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What is known about solutions in integers of the equations; $x^4 - y^2 = z^6$

I got $x=4st(s^4 - t^4)$ , $z=4st(s^2 - t^2)$ , $y=(4st(s^2 - t^2))^2 (s^4 + t^4 - 6 (st)^2) $

and, the equation $x^2 - y^4 = z^6 $

I got $y=4st(s^4 - t^4) , z=4st(s^2 + t^2) , x=(4st(s^2 + t^2))^2 (s^4 + t^4 + 6 (st)^2)$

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How did you get these solutions? –  Berci Oct 5 '12 at 10:36
    
@Berci:As I said in another post,I got x=4mn(m+n) , y=4mn(m-n) , z=4mn for x^2 - y^2 = z^3. Then once I put m = (s^2 - t^2)^2 and n=4(st)^2 and got the solution for x^4 - y^2 = z^6 ; and after thinking over some time I put m=(s^2 + t^2)^2 and n=4(st)^2 and got the solution of x^2 - y^4 = z^6 –  Souvik Dey Oct 5 '12 at 10:49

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Here is another solution of $x^4 - y^2 = z^6$. Suppose we have a Pythagorean triple $a^2 + b^2 = c^2$, and c is itself a square, say $d^2$. There are many such solutions, a sufficient condition being that c can be factorised into primes of the form $4n+1$, with an even exponent of each prime. Where this is the case each factor can be expressed as a sum of two squares (Fermat's 4n+1 Theorem), then we can use Brahmagupta's identity to express c as a sum of two squares, say $m^2 + n^2$. Then using the standard formula for Pythagorean triples we put a and b equal to $m^2 - n^2$ and $2mn$ (in either order).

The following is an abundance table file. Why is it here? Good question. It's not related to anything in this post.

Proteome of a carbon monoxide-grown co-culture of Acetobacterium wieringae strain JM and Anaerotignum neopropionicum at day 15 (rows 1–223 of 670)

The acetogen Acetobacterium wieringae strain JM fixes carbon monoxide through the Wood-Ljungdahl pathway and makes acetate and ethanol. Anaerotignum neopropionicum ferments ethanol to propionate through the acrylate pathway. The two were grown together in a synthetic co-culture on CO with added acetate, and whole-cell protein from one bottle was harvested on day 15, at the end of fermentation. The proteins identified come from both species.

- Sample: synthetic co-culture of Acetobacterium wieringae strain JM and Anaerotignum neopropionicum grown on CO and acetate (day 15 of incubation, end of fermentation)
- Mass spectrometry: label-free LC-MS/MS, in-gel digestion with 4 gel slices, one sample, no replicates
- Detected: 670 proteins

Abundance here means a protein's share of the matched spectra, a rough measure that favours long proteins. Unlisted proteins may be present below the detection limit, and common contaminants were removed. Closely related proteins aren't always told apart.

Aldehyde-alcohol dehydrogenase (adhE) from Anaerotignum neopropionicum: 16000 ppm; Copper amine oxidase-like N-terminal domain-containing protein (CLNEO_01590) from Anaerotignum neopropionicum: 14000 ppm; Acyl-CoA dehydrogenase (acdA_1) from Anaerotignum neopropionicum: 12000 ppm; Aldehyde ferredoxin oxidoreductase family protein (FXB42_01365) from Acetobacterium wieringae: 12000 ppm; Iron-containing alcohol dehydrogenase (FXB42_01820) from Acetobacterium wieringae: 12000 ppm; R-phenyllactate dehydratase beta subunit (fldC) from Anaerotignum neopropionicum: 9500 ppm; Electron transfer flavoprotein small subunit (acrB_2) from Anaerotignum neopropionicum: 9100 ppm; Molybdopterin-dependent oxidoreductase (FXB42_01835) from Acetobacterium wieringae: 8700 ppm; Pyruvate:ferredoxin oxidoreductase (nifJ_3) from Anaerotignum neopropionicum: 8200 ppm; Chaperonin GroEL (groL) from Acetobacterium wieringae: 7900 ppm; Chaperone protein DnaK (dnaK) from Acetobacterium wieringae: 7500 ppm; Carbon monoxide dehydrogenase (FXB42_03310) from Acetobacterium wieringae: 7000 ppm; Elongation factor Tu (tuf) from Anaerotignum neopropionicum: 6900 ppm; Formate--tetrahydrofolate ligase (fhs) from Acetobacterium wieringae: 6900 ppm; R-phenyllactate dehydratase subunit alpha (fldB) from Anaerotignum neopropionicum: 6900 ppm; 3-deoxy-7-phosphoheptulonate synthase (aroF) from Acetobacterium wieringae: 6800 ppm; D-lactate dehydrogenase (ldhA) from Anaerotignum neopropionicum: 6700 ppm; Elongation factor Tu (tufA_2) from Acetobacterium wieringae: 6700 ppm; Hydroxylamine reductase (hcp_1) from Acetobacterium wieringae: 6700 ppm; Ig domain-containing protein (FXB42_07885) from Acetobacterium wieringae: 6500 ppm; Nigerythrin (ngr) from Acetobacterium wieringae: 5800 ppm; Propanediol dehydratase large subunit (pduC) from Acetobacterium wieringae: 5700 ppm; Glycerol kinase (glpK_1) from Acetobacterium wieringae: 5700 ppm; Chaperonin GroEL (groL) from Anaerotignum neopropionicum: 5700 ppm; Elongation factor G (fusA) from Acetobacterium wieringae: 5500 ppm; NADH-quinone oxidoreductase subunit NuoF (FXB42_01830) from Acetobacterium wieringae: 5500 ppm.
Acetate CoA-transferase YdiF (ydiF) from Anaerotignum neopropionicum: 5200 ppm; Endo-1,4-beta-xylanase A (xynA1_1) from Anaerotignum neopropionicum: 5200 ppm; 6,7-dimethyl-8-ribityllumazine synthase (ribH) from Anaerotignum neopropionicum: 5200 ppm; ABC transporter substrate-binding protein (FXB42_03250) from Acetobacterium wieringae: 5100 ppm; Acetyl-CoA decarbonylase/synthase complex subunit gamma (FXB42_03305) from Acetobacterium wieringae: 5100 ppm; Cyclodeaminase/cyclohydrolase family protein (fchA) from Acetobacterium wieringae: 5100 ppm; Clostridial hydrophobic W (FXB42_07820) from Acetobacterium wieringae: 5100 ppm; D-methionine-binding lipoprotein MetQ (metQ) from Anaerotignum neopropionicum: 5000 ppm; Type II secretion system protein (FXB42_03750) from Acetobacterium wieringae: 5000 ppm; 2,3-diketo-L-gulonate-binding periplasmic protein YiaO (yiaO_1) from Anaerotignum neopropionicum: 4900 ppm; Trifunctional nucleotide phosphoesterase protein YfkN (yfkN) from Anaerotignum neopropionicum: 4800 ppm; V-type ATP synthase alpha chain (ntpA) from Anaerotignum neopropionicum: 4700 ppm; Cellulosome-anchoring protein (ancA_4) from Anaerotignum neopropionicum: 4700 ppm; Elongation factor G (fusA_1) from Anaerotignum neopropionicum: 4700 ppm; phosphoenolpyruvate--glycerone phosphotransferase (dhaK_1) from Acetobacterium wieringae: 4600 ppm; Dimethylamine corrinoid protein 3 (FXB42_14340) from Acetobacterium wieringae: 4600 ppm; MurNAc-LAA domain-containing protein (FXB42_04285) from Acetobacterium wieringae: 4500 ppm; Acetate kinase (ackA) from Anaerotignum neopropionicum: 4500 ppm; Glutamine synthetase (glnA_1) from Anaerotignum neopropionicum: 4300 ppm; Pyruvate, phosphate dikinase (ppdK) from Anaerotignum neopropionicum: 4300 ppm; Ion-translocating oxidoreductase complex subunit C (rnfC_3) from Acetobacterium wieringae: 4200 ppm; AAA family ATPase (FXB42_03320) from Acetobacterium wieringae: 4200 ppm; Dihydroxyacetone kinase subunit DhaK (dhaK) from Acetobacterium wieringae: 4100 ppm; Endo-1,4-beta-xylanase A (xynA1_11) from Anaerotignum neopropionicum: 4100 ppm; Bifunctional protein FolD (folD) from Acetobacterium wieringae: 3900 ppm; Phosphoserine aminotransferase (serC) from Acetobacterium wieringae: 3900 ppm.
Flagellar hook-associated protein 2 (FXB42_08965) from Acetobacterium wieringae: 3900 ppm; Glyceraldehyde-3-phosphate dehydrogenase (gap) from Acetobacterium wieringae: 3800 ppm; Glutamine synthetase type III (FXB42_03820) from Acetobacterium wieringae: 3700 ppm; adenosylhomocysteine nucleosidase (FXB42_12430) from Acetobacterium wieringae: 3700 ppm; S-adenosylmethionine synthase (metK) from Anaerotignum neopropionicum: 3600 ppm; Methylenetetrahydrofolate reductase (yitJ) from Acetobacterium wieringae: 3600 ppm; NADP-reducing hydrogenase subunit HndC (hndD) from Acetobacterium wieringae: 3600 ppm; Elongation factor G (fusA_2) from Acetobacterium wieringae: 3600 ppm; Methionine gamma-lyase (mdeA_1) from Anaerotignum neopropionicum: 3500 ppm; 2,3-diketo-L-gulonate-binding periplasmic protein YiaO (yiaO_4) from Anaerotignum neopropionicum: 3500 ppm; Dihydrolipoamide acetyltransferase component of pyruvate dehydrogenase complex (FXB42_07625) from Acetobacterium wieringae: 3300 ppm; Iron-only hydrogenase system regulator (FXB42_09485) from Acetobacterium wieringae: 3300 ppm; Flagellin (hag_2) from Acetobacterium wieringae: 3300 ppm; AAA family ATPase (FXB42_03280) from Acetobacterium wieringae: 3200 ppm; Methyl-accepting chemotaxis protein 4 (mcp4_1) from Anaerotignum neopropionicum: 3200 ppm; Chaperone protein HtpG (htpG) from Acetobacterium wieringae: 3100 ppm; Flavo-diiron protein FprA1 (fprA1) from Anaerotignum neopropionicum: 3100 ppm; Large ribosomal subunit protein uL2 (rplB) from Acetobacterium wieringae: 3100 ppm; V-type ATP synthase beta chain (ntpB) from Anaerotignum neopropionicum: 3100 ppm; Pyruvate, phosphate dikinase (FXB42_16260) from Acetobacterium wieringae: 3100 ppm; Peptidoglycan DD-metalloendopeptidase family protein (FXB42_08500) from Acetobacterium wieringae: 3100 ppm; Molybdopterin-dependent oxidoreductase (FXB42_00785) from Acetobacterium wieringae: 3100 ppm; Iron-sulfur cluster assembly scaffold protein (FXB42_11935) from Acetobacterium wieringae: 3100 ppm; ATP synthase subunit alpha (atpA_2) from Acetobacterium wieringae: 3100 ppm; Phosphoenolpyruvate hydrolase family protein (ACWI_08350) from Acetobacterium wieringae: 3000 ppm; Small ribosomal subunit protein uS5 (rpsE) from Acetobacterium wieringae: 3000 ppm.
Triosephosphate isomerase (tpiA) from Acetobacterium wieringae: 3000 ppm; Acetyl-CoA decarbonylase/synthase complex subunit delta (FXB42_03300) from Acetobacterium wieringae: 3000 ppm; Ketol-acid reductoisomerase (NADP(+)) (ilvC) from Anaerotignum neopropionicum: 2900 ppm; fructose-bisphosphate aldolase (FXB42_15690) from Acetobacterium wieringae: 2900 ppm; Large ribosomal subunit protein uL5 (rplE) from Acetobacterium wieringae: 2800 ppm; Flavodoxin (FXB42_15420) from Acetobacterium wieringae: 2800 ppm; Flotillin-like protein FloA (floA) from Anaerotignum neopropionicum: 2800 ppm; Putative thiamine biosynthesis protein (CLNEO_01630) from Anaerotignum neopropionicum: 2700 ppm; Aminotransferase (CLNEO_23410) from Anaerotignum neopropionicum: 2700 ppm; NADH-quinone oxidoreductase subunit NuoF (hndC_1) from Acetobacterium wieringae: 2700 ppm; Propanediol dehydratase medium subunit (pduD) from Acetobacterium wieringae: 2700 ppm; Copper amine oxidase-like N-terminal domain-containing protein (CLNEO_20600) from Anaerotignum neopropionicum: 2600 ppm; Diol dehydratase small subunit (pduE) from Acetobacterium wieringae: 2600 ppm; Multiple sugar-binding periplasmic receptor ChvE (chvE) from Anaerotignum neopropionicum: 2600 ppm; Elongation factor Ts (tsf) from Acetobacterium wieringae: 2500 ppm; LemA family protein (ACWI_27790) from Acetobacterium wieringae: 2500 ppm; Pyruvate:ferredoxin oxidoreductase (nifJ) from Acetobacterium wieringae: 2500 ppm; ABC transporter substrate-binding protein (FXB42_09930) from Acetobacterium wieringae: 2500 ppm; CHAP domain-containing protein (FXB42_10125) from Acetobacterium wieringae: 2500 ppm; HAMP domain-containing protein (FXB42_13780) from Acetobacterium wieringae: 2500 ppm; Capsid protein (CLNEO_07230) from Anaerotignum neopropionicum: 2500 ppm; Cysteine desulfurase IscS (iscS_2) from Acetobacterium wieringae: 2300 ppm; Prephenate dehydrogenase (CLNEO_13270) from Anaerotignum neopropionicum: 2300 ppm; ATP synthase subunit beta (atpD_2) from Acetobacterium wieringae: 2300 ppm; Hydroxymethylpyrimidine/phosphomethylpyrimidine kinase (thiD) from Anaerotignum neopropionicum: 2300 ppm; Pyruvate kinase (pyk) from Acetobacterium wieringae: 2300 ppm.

Given $a^2 + b^2 = d^4$ we have:

$d^4 - a^2 = b^2$

$(d^4)(b^4) - (a^2)(b^4) = (b^2)(b^4)$

$(bd)^4 - (ab^2)^2 = b^6$

The smallest non-trivial solution of this type has a = 24, b = 7, c = 25, d = 5, yielding $35^4 - 1176^2 = 7^6$. Each such Pythagorean triple yields two solutions by reversing a and b, the second solution in this case with a = 7, b = 24 being $120^4 - 4032^2 = 24^6$. The second solution is an instance of the solution in the question (with s = 2, t = 1), but the first is not (since 4 does not divide 35 or 7). More generally, any solution of the above form with b and d both odd will result in x odd and therefore not be an instance of the solution in the question.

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